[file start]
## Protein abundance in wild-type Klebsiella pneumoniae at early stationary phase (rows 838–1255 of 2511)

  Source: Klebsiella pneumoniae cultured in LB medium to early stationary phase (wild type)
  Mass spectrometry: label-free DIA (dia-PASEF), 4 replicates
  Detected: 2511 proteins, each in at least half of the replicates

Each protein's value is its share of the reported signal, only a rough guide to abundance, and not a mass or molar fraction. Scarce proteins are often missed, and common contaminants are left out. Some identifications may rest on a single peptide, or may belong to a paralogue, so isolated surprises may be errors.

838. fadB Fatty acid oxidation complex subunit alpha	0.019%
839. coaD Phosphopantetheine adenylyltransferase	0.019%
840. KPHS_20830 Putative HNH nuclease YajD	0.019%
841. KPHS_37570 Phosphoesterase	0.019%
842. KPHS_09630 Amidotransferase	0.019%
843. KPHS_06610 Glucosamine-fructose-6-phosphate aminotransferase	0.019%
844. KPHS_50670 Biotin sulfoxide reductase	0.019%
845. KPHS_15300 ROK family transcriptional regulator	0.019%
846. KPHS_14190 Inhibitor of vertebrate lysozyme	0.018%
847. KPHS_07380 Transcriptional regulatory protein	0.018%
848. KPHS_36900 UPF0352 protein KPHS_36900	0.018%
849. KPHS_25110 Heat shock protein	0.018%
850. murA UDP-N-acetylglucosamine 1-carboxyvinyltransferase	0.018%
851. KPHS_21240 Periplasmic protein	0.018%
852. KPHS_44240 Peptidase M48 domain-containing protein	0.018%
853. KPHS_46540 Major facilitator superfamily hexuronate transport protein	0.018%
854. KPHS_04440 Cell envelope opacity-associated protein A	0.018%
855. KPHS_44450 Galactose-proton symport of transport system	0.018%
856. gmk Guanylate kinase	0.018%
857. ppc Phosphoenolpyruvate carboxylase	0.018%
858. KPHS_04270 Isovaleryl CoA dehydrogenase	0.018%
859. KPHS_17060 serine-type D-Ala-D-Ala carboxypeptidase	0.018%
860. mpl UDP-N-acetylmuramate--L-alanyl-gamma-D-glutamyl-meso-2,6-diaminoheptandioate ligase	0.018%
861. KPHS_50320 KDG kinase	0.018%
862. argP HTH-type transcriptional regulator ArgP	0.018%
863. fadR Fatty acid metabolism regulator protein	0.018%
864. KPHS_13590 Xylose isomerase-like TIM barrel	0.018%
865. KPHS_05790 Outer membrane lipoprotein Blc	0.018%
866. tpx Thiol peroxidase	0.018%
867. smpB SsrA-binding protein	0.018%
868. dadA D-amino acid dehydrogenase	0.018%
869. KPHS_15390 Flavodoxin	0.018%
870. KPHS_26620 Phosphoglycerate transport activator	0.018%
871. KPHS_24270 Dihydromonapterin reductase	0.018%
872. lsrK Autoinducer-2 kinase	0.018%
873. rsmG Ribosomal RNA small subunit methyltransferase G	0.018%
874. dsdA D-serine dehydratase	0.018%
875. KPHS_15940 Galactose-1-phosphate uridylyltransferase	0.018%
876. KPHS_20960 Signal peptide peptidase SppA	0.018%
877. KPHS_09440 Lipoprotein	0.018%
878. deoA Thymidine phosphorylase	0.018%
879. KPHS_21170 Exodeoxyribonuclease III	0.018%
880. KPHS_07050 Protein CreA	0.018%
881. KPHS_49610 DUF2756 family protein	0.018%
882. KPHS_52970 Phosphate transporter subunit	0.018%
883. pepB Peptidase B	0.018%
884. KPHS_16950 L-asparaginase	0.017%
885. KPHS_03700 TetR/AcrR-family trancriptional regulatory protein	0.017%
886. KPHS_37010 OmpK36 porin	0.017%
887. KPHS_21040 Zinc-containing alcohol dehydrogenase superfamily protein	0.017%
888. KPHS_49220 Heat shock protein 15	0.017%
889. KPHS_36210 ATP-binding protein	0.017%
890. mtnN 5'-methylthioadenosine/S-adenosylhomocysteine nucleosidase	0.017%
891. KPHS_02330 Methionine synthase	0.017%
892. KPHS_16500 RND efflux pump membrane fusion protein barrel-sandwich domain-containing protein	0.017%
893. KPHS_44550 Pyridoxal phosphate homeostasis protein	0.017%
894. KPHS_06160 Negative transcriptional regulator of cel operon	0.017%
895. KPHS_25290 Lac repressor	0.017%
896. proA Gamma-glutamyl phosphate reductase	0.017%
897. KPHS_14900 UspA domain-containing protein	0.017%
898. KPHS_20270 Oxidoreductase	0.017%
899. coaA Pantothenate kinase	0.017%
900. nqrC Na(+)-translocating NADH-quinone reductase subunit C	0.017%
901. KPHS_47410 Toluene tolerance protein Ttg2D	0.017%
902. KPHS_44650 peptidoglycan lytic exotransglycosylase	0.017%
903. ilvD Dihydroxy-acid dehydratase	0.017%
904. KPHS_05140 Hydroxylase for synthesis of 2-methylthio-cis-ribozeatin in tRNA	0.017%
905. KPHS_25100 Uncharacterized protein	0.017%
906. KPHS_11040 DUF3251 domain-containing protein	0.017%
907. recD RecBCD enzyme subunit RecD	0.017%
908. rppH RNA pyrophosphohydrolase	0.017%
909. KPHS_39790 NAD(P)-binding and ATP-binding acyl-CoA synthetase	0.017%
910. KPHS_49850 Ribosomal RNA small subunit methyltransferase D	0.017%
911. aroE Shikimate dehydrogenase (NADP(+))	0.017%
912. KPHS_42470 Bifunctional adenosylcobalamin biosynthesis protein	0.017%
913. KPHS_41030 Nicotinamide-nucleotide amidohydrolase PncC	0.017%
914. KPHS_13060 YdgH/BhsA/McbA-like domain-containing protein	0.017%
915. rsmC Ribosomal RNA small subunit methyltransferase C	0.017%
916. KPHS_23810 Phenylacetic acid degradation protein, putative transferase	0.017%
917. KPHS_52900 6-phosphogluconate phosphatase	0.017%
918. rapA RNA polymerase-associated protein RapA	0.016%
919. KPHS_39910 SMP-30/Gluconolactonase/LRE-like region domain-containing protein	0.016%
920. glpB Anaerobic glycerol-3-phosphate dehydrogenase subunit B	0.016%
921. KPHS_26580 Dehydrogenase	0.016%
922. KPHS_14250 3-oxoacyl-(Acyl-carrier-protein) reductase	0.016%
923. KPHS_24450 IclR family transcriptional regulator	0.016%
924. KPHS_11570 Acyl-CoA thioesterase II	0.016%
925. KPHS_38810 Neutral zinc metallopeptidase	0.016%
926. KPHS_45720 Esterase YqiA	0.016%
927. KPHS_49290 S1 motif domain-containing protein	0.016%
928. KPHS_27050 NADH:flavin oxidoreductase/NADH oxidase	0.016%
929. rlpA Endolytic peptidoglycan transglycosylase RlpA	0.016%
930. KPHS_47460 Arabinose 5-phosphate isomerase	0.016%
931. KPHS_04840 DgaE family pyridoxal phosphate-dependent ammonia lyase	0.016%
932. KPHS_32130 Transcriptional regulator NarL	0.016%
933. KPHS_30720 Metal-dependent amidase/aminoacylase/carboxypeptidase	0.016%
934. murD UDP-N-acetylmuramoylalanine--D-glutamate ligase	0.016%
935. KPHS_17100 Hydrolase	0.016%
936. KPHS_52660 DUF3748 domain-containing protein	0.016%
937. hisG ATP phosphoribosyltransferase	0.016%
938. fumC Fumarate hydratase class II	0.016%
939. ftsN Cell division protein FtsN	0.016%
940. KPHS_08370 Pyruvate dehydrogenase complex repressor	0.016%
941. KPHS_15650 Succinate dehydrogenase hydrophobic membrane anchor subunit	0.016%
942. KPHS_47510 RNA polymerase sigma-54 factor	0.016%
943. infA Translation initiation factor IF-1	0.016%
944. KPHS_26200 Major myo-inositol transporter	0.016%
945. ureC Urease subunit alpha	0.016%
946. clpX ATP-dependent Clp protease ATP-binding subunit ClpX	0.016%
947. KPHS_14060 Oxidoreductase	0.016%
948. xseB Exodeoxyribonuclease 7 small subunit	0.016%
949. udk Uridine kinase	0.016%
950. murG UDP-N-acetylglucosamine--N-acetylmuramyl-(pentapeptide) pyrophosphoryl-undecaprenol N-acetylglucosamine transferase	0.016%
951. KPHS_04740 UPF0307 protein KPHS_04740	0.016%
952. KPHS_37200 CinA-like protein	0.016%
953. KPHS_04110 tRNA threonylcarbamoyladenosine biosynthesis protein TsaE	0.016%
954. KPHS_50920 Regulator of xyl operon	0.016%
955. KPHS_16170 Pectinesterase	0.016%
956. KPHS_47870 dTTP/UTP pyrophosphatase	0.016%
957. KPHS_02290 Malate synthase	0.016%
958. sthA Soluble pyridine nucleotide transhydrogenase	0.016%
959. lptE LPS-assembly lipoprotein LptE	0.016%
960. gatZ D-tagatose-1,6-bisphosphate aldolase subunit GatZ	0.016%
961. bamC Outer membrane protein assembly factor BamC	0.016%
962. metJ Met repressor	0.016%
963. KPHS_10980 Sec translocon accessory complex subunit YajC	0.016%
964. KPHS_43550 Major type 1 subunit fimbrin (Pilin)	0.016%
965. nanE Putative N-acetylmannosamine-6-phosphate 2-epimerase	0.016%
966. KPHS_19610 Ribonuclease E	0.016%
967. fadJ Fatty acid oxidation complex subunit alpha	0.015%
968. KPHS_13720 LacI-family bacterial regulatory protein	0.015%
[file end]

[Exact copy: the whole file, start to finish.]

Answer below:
## Protein abundance in wild-type Klebsiella pneumoniae at early stationary phase (rows 838–1255 of 2511)

  Source: Klebsiella pneumoniae cultured in LB medium to early stationary phase (wild type)
  Mass spectrometry: label-free DIA (dia-PASEF), 4 replicates
  Detected: 2511 proteins, each in at least half of the replicates

Each protein's value is its share of the reported signal, only a rough guide to abundance, and not a mass or molar fraction. Scarce proteins are often missed, and common contaminants are left out. Some identifications may rest on a single peptide, or may belong to a paralogue, so isolated surprises may be errors.

838. fadB Fatty acid oxidation complex subunit alpha	0.019%
839. coaD Phosphopantetheine adenylyltransferase	0.019%
840. KPHS_20830 Putative HNH nuclease YajD	0.019%
841. KPHS_37570 Phosphoesterase	0.019%
842. KPHS_09630 Amidotransferase	0.019%
843. KPHS_06610 Glucosamine-fructose-6-phosphate aminotransferase	0.019%
844. KPHS_50670 Biotin sulfoxide reductase	0.019%
845. KPHS_15300 ROK family transcriptional regulator	0.019%
846. KPHS_14190 Inhibitor of vertebrate lysozyme	0.018%
847. KPHS_07380 Transcriptional regulatory protein	0.018%
848. KPHS_36900 UPF0352 protein KPHS_36900	0.018%
849. KPHS_25110 Heat shock protein	0.018%
850. murA UDP-N-acetylglucosamine 1-carboxyvinyltransferase	0.018%
851. KPHS_21240 Periplasmic protein	0.018%
852. KPHS_44240 Peptidase M48 domain-containing protein	0.018%
853. KPHS_46540 Major facilitator superfamily hexuronate transport protein	0.018%
854. KPHS_04440 Cell envelope opacity-associated protein A	0.018%
855. KPHS_44450 Galactose-proton symport of transport system	0.018%
856. gmk Guanylate kinase	0.018%
857. ppc Phosphoenolpyruvate carboxylase	0.018%
858. KPHS_04270 Isovaleryl CoA dehydrogenase	0.018%
859. KPHS_17060 serine-type D-Ala-D-Ala carboxypeptidase	0.018%
860. mpl UDP-N-acetylmuramate--L-alanyl-gamma-D-glutamyl-meso-2,6-diaminoheptandioate ligase	0.018%
861. KPHS_50320 KDG kinase	0.018%
862. argP HTH-type transcriptional regulator ArgP	0.018%
863. fadR Fatty acid metabolism regulator protein	0.018%
864. KPHS_13590 Xylose isomerase-like TIM barrel	0.018%
865. KPHS_05790 Outer membrane lipoprotein Blc	0.018%
866. tpx Thiol peroxidase	0.018%
867. smpB SsrA-binding protein	0.018%
868. dadA D-amino acid dehydrogenase	0.018%
869. KPHS_15390 Flavodoxin	0.018%
870. KPHS_26620 Phosphoglycerate transport activator	0.018%
871. KPHS_24270 Dihydromonapterin reductase	0.018%
872. lsrK Autoinducer-2 kinase	0.018%
873. rsmG Ribosomal RNA small subunit methyltransferase G	0.018%
874. dsdA D-serine dehydratase	0.018%
875. KPHS_15940 Galactose-1-phosphate uridylyltransferase	0.018%
876. KPHS_20960 Signal peptide peptidase SppA	0.018%
877. KPHS_09440 Lipoprotein	0.018%
878. deoA Thymidine phosphorylase	0.018%
879. KPHS_21170 Exodeoxyribonuclease III	0.018%
880. KPHS_07050 Protein CreA	0.018%
881. KPHS_49610 DUF2756 family protein	0.018%
882. KPHS_52970 Phosphate transporter subunit	0.018%
883. pepB Peptidase B	0.018%
884. KPHS_16950 L-asparaginase	0.017%
885. KPHS_03700 TetR/AcrR-family trancriptional regulatory protein	0.017%
886. KPHS_37010 OmpK36 porin	0.017%
887. KPHS_21040 Zinc-containing alcohol dehydrogenase superfamily protein	0.017%
888. KPHS_49220 Heat shock protein 15	0.017%
889. KPHS_36210 ATP-binding protein	0.017%
890. mtnN 5'-methylthioadenosine/S-adenosylhomocysteine nucleosidase	0.017%
891. KPHS_02330 Methionine synthase	0.017%
892. KPHS_16500 RND efflux pump membrane fusion protein barrel-sandwich domain-containing protein	0.017%
893. KPHS_44550 Pyridoxal phosphate homeostasis protein	0.017%
894. KPHS_06160 Negative transcriptional regulator of cel operon	0.017%
895. KPHS_25290 Lac repressor	0.017%
896. proA Gamma-glutamyl phosphate reductase	0.017%
897. KPHS_14900 UspA domain-containing protein	0.017%
898. KPHS_20270 Oxidoreductase	0.017%
899. coaA Pantothenate kinase	0.017%
900. nqrC Na(+)-translocating NADH-quinone reductase subunit C	0.017%
901. KPHS_47410 Toluene tolerance protein Ttg2D	0.017%
902. KPHS_44650 peptidoglycan lytic exotransglycosylase	0.017%
903. ilvD Dihydroxy-acid dehydratase	0.017%
904. KPHS_05140 Hydroxylase for synthesis of 2-methylthio-cis-ribozeatin in tRNA	0.017%
905. KPHS_25100 Uncharacterized protein	0.017%
906. KPHS_11040 DUF3251 domain-containing protein	0.017%
907. recD RecBCD enzyme subunit RecD	0.017%
908. rppH RNA pyrophosphohydrolase	0.017%
909. KPHS_39790 NAD(P)-binding and ATP-binding acyl-CoA synthetase	0.017%
910. KPHS_49850 Ribosomal RNA small subunit methyltransferase D	0.017%
911. aroE Shikimate dehydrogenase (NADP(+))	0.017%
912. KPHS_42470 Bifunctional adenosylcobalamin biosynthesis protein	0.017%
913. KPHS_41030 Nicotinamide-nucleotide amidohydrolase PncC	0.017%
914. KPHS_13060 YdgH/BhsA/McbA-like domain-containing protein	0.017%
915. rsmC Ribosomal RNA small subunit methyltransferase C	0.017%
916. KPHS_23810 Phenylacetic acid degradation protein, putative transferase	0.017%
917. KPHS_52900 6-phosphogluconate phosphatase	0.017%
918. rapA RNA polymerase-associated protein RapA	0.016%
919. KPHS_39910 SMP-30/Gluconolactonase/LRE-like region domain-containing protein	0.016%
920. glpB Anaerobic glycerol-3-phosphate dehydrogenase subunit B	0.016%
921. KPHS_26580 Dehydrogenase	0.016%
922. KPHS_14250 3-oxoacyl-(Acyl-carrier-protein) reductase	0.016%
923. KPHS_24450 IclR family transcriptional regulator	0.016%
924. KPHS_11570 Acyl-CoA thioesterase II	0.016%
925. KPHS_38810 Neutral zinc metallopeptidase	0.016%
926. KPHS_45720 Esterase YqiA	0.016%
927. KPHS_49290 S1 motif domain-containing protein	0.016%
928. KPHS_27050 NADH:flavin oxidoreductase/NADH oxidase	0.016%
929. rlpA Endolytic peptidoglycan transglycosylase RlpA	0.016%
930. KPHS_47460 Arabinose 5-phosphate isomerase	0.016%
931. KPHS_04840 DgaE family pyridoxal phosphate-dependent ammonia lyase	0.016%
932. KPHS_32130 Transcriptional regulator NarL	0.016%
933. KPHS_30720 Metal-dependent amidase/aminoacylase/carboxypeptidase	0.016%
934. murD UDP-N-acetylmuramoylalanine--D-glutamate ligase	0.016%
935. KPHS_17100 Hydrolase	0.016%
936. KPHS_52660 DUF3748 domain-containing protein	0.016%
937. hisG ATP phosphoribosyltransferase	0.016%
938. fumC Fumarate hydratase class II	0.016%
939. ftsN Cell division protein FtsN	0.016%
940. KPHS_08370 Pyruvate dehydrogenase complex repressor	0.016%
941. KPHS_15650 Succinate dehydrogenase hydrophobic membrane anchor subunit	0.016%
942. KPHS_47510 RNA polymerase sigma-54 factor	0.016%
943. infA Translation initiation factor IF-1	0.016%
944. KPHS_26200 Major myo-inositol transporter	0.016%
945. ureC Urease subunit alpha	0.016%
946. clpX ATP-dependent Clp protease ATP-binding subunit ClpX	0.016%
947. KPHS_14060 Oxidoreductase	0.016%
948. xseB Exodeoxyribonuclease 7 small subunit	0.016%
949. udk Uridine kinase	0.016%
950. murG UDP-N-acetylglucosamine--N-acetylmuramyl-(pentapeptide) pyrophosphoryl-undecaprenol N-acetylglucosamine transferase	0.016%
951. KPHS_04740 UPF0307 protein KPHS_04740	0.016%
952. KPHS_37200 CinA-like protein	0.016%
953. KPHS_04110 tRNA threonylcarbamoyladenosine biosynthesis protein TsaE	0.016%
954. KPHS_50920 Regulator of xyl operon	0.016%
955. KPHS_16170 Pectinesterase	0.016%
956. KPHS_47870 dTTP/UTP pyrophosphatase	0.016%
957. KPHS_02290 Malate synthase	0.016%
958. sthA Soluble pyridine nucleotide transhydrogenase	0.016%
959. lptE LPS-assembly lipoprotein LptE	0.016%
960. gatZ D-tagatose-1,6-bisphosphate aldolase subunit GatZ	0.016%
961. bamC Outer membrane protein assembly factor BamC	0.016%
962. metJ Met repressor	0.016%
963. KPHS_10980 Sec translocon accessory complex subunit YajC	0.016%
964. KPHS_43550 Major type 1 subunit fimbrin (Pilin)	0.016%
965. nanE Putative N-acetylmannosamine-6-phosphate 2-epimerase	0.016%
966. KPHS_19610 Ribonuclease E	0.016%
967. fadJ Fatty acid oxidation complex subunit alpha	0.015%
968. KPHS_13720 LacI-family bacterial regulatory protein	0.015%